Explore the Family Name Newsome

The meaning of Newsome

English (Yorkshire): from one or more of the many north-country places of this name in Durham, Lancashire, Northumberland, and Yorkshire. The placenames derive from Old English nīwe ‘new’ + hūs ‘house’ (dative plural hūsum); (æt thǣm) nīwe hūsum ‘(at the) new houses’.

Dictionary of American Family Names, 2nd edition, © Oxford University Press, 2022.

How common is the last name Newsome in the United States?

Based on the Decennial U.S. Census data, the surname Newsome saw a slight decrease in popularity between 2000 and 2010. In 2000, it was ranked the 1,438th most popular surname, but by 2010, it had dropped to 1,491st. Despite this drop in rank, the actual count of individuals with this surname increased by 5.07%, from 22,803 in 2000 to 23,958 in 2010. This indicates that while the surname Newsome became less common relative to other surnames, the number of people named Newsome actually grew.

Proportion per 100k8.458.12-3.91%

Race and Ethnicity of people with the last name Newsome

In terms of ethnic identity, the Decennial U.S. Census data showed some shifts among those bearing the surname Newsome between 2000 and 2010. The percentage identifying as Asian/Pacific Islander, Hispanic, and those of two or more races increased, with the Hispanic group seeing the largest increase at 51.64%. Those identifying as White decreased slightly by 2.18%, yet remained the majority at 57.53% in 2010. The proportion identifying as Black remained relatively stable, with a modest increase of 0.56%, and similarly, American Indian and Alaskan Native representation rose modestly by 11.11%.

Two or More Races1.8%2.12%17.78%
Asian/Pacific Islander0.23%0.32%39.13%
American Indian and Alaskan Native0.27%0.3%11.11%

Newsome ancestry composition

23andMe computes an ancestry breakdown for each customer. People may have ancestry from just one population or they may have ancestry from several populations. The most commonly-observed ancestry found in people with the surname Newsome is British & Irish, which comprises 54.7% of all ancestry found in people with the surname. The next two most common ancestries are French & German (17.2%) and Nigerian (8.3%). Additional ancestries include Ghanaian, Liberian & Sierra Leonean, Eastern European, Angolan & Congolese, Scandinavian, and Italian.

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British & Irish54.7%
French & German17.2%

Possible origins of the surname Newsome

Your DNA provides clues about where your recent ancestors may have lived. Having many distant relatives in the same location suggests that you may all share common ancestry there. Locations with many distant relatives can also be places where people have migrated recently, such as large cities. If a large number of individuals who share your surname have distant relatives in a specific area, it could indicate a connection between your surname and that location, stemming from either recent ancestral ties or migration.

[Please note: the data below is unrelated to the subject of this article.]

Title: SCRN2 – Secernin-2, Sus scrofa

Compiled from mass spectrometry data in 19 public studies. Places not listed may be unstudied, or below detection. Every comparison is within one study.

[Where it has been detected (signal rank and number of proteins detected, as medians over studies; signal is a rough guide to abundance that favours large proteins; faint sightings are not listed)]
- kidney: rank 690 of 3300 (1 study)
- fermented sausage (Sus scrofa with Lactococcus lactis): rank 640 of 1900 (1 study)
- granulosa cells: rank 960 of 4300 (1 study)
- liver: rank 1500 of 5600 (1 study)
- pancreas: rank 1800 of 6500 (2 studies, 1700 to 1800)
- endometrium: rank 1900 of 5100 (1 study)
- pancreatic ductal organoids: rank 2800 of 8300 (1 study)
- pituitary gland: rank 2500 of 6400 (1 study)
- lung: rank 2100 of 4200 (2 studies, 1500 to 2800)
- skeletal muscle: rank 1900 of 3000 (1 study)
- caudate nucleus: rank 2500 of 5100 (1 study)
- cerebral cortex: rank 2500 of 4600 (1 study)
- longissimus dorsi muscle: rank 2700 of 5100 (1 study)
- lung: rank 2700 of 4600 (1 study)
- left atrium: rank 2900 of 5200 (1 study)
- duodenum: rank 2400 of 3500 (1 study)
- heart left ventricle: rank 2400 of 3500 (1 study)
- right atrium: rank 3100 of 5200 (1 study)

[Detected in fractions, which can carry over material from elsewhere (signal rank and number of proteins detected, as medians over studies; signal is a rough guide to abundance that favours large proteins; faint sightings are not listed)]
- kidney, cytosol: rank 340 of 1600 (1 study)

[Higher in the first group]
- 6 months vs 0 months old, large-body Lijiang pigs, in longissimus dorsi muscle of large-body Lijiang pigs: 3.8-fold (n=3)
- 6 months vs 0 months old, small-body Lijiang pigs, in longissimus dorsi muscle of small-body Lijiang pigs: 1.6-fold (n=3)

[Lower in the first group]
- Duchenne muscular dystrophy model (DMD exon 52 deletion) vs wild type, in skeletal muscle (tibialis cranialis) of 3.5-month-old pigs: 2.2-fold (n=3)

Based on 23andMe data, people with last name Newsome have recent ancestry locations all within United Kingdom.

RECENT ANCESTRY LocationPercentage
Merseyside, United Kingdom79.40%
Greater London, United Kingdom79.40%
Greater Manchester, United Kingdom79.10%
Glasgow City, United Kingdom79.10%
West Midlands, United Kingdom79.10%

What Newsome haplogroups can tell you

Haplogroups are genetic population groups that share a common ancestor on either your paternal or maternal line. These paternal and maternal haplogroups shed light on your genetic ancestry and help tell the story of your family.

The top paternal haplogroup of people with the surname Newsome is I-L22, which is predominantly found among people with European ancestry. Haplogroup I-L22 is descended from haplogroup I-M170. Other common haplogroups include I-L205.1 and R-CTS241, which are predominantly found among people with European and European ancestry. Other surnames with similar common haplogroups are: Gillette, Brewer, Newsom, Belcher, Tuttle, Stockton, Hamel, Nixon, Sumner, Carothers.

The most common maternal haplogroups of people with Newsome surname are: H1, T2b, H. These most commonly trace back to individuals of European ancestry.

newsomePaternal Haplogroup Origins I-M170
Paternal Haplo Image

Your paternal lineage may be linked to many northern European men